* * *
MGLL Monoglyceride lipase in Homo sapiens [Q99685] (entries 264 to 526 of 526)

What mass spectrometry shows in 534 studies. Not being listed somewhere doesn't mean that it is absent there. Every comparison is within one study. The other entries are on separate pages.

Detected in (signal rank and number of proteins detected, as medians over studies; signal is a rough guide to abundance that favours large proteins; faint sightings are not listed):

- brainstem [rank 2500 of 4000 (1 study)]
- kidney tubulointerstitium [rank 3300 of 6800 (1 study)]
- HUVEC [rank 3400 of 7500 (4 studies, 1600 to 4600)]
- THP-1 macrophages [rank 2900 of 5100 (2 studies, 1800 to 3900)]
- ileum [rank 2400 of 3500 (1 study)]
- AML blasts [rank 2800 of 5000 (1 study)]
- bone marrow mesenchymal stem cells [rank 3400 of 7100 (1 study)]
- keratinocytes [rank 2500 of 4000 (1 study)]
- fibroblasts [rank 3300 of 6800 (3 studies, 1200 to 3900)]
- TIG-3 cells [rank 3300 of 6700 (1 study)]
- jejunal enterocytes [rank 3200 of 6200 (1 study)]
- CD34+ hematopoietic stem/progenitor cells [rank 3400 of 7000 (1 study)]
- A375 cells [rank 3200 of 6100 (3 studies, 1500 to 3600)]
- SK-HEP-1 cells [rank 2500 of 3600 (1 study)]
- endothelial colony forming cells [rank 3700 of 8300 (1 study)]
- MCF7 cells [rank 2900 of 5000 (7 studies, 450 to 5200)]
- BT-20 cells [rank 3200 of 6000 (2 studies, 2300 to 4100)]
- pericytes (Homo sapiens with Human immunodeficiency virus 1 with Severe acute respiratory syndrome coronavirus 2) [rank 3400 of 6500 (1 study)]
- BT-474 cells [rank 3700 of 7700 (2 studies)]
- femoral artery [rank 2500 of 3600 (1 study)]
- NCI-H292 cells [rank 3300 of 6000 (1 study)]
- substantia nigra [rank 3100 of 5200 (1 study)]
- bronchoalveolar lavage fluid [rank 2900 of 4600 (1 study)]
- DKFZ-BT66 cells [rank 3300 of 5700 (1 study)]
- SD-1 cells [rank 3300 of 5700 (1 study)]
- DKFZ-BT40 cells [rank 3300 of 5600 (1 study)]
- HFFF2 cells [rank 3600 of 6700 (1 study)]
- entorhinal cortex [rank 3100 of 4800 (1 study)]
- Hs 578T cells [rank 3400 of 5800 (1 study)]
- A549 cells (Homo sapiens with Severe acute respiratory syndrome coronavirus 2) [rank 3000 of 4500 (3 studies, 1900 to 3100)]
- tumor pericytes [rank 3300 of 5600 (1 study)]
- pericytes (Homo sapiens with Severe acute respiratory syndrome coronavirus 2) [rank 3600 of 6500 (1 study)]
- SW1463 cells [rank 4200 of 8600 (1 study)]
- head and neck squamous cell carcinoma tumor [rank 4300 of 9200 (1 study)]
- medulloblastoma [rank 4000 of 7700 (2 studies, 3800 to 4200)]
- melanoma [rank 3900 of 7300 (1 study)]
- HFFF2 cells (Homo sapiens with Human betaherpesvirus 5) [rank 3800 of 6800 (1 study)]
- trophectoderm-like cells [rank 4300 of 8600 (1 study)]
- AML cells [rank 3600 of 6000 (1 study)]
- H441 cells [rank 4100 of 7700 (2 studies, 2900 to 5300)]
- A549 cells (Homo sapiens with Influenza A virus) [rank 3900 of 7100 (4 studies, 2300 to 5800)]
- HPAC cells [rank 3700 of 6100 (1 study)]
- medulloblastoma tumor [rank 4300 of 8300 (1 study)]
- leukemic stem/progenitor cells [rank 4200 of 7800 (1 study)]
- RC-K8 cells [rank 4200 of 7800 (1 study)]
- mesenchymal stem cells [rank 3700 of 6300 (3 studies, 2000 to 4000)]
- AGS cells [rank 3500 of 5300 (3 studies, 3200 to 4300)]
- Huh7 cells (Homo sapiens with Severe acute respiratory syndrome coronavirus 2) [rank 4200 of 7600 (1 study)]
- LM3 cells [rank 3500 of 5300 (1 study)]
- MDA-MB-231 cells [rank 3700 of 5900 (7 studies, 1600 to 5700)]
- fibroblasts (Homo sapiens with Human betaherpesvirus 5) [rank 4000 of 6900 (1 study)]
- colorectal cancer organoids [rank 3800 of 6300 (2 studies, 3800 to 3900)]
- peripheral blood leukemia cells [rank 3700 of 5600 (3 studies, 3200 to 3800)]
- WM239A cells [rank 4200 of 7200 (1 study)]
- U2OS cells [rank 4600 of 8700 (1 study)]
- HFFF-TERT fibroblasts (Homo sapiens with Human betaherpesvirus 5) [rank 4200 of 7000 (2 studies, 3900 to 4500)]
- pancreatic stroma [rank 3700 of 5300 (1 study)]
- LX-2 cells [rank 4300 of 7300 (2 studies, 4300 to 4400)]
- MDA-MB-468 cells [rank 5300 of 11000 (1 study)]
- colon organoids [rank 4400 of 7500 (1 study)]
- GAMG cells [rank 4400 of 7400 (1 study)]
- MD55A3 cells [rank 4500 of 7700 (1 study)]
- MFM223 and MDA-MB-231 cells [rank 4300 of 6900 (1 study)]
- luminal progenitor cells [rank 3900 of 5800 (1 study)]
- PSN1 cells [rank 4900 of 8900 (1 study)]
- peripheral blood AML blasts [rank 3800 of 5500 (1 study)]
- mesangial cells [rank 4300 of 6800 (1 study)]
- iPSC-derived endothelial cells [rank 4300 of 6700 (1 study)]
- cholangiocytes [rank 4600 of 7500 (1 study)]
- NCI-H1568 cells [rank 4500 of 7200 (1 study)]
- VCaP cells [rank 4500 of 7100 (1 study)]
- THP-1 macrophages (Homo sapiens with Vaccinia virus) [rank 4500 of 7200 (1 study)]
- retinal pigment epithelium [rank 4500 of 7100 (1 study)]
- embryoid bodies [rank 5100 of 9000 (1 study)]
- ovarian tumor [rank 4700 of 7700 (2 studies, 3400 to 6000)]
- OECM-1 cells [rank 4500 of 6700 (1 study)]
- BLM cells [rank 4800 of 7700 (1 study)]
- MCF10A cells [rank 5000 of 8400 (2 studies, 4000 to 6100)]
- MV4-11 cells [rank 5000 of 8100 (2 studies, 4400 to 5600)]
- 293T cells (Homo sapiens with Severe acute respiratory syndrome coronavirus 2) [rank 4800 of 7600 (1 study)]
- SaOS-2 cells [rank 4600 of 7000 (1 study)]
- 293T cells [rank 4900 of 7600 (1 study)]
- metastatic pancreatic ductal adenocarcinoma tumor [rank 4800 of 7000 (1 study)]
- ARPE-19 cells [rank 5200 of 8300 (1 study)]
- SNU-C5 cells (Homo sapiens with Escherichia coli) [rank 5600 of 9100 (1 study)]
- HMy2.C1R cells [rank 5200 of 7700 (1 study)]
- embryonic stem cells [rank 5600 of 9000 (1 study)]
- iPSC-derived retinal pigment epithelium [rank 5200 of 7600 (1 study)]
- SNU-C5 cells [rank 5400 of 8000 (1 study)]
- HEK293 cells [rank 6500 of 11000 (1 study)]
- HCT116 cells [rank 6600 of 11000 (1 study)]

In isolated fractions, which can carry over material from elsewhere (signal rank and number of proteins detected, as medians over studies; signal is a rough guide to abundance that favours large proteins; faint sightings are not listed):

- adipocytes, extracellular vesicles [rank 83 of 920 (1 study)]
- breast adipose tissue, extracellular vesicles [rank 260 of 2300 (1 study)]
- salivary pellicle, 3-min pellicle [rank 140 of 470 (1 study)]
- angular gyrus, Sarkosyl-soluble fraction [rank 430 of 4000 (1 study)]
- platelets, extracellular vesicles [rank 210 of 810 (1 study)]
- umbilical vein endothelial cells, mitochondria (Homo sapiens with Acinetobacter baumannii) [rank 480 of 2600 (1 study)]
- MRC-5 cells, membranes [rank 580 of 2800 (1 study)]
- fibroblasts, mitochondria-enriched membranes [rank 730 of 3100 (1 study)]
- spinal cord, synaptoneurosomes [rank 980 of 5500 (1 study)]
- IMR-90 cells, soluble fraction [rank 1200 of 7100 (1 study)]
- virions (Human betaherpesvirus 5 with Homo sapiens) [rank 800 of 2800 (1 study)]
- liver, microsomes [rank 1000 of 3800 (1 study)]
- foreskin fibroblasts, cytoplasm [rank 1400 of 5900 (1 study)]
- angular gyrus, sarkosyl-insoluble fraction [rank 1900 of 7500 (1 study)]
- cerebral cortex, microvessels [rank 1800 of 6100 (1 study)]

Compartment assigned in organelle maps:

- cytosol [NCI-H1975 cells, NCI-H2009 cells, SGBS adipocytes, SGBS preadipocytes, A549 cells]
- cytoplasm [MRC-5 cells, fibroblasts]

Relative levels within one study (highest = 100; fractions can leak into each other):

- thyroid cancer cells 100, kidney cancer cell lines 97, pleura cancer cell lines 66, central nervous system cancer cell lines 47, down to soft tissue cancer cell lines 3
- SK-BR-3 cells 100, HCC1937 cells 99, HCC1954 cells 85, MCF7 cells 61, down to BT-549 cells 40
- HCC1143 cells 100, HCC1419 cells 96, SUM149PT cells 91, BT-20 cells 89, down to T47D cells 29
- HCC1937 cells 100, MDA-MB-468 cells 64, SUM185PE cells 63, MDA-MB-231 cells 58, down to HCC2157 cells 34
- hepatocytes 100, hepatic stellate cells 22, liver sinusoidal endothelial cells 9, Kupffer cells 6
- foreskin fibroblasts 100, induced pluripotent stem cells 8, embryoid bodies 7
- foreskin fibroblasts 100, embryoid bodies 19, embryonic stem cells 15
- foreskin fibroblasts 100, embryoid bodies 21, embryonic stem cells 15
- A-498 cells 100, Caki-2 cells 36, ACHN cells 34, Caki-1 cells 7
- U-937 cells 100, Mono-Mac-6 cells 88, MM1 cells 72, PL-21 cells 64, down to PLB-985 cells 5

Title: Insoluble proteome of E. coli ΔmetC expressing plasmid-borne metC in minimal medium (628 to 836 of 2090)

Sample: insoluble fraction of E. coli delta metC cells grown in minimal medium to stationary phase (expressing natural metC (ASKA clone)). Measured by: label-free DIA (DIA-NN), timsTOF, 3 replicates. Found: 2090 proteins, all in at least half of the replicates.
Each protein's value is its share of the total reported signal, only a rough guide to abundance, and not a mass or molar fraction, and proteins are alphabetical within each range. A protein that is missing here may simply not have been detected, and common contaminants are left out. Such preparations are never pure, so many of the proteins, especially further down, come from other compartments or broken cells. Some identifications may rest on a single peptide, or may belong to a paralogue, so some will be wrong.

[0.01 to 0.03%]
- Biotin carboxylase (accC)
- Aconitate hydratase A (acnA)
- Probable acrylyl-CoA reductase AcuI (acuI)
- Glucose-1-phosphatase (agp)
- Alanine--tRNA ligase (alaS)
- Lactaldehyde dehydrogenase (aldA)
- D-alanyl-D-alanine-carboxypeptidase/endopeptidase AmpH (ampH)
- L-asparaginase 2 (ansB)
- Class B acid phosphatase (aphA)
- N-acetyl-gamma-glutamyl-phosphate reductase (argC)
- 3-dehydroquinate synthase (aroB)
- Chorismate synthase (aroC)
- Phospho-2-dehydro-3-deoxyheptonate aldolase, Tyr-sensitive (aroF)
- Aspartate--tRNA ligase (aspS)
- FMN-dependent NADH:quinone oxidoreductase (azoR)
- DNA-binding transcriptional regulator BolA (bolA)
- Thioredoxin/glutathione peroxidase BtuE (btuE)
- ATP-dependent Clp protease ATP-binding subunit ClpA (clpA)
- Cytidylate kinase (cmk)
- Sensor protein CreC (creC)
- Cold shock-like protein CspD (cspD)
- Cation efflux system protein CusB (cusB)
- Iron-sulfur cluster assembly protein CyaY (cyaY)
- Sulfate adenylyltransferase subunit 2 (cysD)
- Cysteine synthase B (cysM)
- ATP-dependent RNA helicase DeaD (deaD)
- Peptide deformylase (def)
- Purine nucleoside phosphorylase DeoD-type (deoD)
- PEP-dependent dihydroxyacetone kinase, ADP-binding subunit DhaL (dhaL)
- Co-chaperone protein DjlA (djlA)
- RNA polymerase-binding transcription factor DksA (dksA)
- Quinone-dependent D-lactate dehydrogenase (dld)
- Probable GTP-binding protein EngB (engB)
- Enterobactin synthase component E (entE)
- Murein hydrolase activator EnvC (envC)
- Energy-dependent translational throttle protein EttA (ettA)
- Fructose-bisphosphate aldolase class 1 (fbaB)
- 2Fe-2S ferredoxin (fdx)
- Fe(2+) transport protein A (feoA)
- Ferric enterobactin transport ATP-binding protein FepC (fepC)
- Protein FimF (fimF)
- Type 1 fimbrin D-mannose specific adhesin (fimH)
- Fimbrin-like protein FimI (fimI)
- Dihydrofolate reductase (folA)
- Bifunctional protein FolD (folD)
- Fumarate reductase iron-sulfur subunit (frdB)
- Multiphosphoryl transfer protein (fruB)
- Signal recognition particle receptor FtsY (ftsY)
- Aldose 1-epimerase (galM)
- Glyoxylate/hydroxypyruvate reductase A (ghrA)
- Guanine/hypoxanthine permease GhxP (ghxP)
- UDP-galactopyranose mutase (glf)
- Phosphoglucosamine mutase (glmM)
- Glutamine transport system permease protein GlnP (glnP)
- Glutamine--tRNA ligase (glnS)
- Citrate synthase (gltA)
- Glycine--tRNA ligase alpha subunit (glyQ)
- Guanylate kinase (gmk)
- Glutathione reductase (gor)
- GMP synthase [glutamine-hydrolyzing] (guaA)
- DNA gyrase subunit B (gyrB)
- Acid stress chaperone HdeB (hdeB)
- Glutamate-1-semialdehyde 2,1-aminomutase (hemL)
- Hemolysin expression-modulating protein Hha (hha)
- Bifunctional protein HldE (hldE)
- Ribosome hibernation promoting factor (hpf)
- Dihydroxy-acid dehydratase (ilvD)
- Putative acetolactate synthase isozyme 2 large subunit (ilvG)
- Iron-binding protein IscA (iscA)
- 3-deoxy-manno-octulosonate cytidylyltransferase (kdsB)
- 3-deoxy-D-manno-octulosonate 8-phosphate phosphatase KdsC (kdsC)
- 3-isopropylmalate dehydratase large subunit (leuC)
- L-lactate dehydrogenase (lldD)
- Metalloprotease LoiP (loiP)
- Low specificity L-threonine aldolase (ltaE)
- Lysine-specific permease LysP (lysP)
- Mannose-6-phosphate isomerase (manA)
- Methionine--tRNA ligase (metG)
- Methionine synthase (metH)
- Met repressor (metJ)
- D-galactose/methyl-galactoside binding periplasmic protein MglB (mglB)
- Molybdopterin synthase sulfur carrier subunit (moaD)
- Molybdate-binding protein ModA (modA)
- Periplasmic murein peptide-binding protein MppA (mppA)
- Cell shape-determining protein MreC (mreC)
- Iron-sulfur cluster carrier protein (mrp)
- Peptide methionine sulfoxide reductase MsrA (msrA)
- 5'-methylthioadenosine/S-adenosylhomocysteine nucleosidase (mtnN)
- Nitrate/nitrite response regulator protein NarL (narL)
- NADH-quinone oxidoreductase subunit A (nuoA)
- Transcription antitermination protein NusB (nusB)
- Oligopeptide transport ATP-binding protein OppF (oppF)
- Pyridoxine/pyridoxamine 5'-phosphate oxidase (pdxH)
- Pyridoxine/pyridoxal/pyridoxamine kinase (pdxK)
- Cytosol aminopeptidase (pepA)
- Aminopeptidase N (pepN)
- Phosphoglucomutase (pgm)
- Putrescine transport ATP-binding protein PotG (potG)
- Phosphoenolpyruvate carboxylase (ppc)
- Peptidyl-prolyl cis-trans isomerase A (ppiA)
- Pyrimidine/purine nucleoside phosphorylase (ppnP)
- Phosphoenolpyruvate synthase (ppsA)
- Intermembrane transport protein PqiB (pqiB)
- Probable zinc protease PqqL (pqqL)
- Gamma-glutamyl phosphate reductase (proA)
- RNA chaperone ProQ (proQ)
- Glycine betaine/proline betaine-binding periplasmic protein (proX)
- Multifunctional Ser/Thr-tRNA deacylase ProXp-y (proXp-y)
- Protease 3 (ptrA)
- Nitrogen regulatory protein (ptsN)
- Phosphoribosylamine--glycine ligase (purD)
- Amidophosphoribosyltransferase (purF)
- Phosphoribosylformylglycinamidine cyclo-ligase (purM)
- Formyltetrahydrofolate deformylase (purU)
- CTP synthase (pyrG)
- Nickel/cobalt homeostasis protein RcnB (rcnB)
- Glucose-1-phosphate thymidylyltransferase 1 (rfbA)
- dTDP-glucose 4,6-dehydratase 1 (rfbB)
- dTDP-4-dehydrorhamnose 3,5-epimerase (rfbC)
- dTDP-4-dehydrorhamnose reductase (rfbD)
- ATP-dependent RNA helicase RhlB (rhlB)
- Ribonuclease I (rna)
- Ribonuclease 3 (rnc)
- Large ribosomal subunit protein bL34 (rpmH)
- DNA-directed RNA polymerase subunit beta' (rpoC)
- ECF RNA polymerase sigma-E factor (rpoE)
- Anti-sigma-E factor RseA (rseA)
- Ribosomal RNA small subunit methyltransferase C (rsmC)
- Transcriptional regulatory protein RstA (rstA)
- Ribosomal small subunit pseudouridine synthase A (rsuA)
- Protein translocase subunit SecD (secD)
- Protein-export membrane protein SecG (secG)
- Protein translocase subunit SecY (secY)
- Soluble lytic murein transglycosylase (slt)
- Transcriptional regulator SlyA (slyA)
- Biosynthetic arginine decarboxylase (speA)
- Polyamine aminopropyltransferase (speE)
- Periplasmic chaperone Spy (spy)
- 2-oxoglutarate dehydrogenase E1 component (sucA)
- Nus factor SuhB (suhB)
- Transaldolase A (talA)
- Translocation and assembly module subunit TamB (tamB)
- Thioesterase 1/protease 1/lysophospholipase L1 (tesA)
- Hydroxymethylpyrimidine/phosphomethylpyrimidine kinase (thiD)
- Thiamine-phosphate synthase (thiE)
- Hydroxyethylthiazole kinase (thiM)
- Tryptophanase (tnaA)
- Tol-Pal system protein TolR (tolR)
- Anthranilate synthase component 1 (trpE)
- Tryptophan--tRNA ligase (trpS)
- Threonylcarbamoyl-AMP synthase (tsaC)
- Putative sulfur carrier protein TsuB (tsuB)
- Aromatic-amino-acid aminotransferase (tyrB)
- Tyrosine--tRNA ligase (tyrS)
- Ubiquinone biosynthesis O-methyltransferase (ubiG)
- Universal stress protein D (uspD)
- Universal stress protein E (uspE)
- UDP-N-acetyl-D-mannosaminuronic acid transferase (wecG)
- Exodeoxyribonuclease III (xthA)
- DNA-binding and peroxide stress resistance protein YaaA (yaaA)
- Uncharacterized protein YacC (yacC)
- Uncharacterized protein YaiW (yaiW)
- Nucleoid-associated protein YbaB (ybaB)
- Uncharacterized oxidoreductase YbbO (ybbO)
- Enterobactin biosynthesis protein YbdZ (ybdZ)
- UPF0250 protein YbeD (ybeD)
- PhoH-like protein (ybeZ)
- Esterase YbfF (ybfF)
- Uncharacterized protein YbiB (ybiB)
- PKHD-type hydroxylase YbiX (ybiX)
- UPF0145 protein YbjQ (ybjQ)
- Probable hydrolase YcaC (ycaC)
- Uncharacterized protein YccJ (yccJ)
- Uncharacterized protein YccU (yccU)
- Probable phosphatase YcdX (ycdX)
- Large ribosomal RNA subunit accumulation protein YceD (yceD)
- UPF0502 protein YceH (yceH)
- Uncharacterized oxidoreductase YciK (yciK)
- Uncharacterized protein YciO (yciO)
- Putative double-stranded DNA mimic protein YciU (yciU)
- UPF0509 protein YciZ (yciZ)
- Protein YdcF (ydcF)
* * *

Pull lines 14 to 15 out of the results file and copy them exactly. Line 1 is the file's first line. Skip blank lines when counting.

- jejunal enterocytes [rank 3200 of 6200 (1 study)]
- CD34+ hematopoietic stem/progenitor cells [rank 3400 of 7000 (1 study)]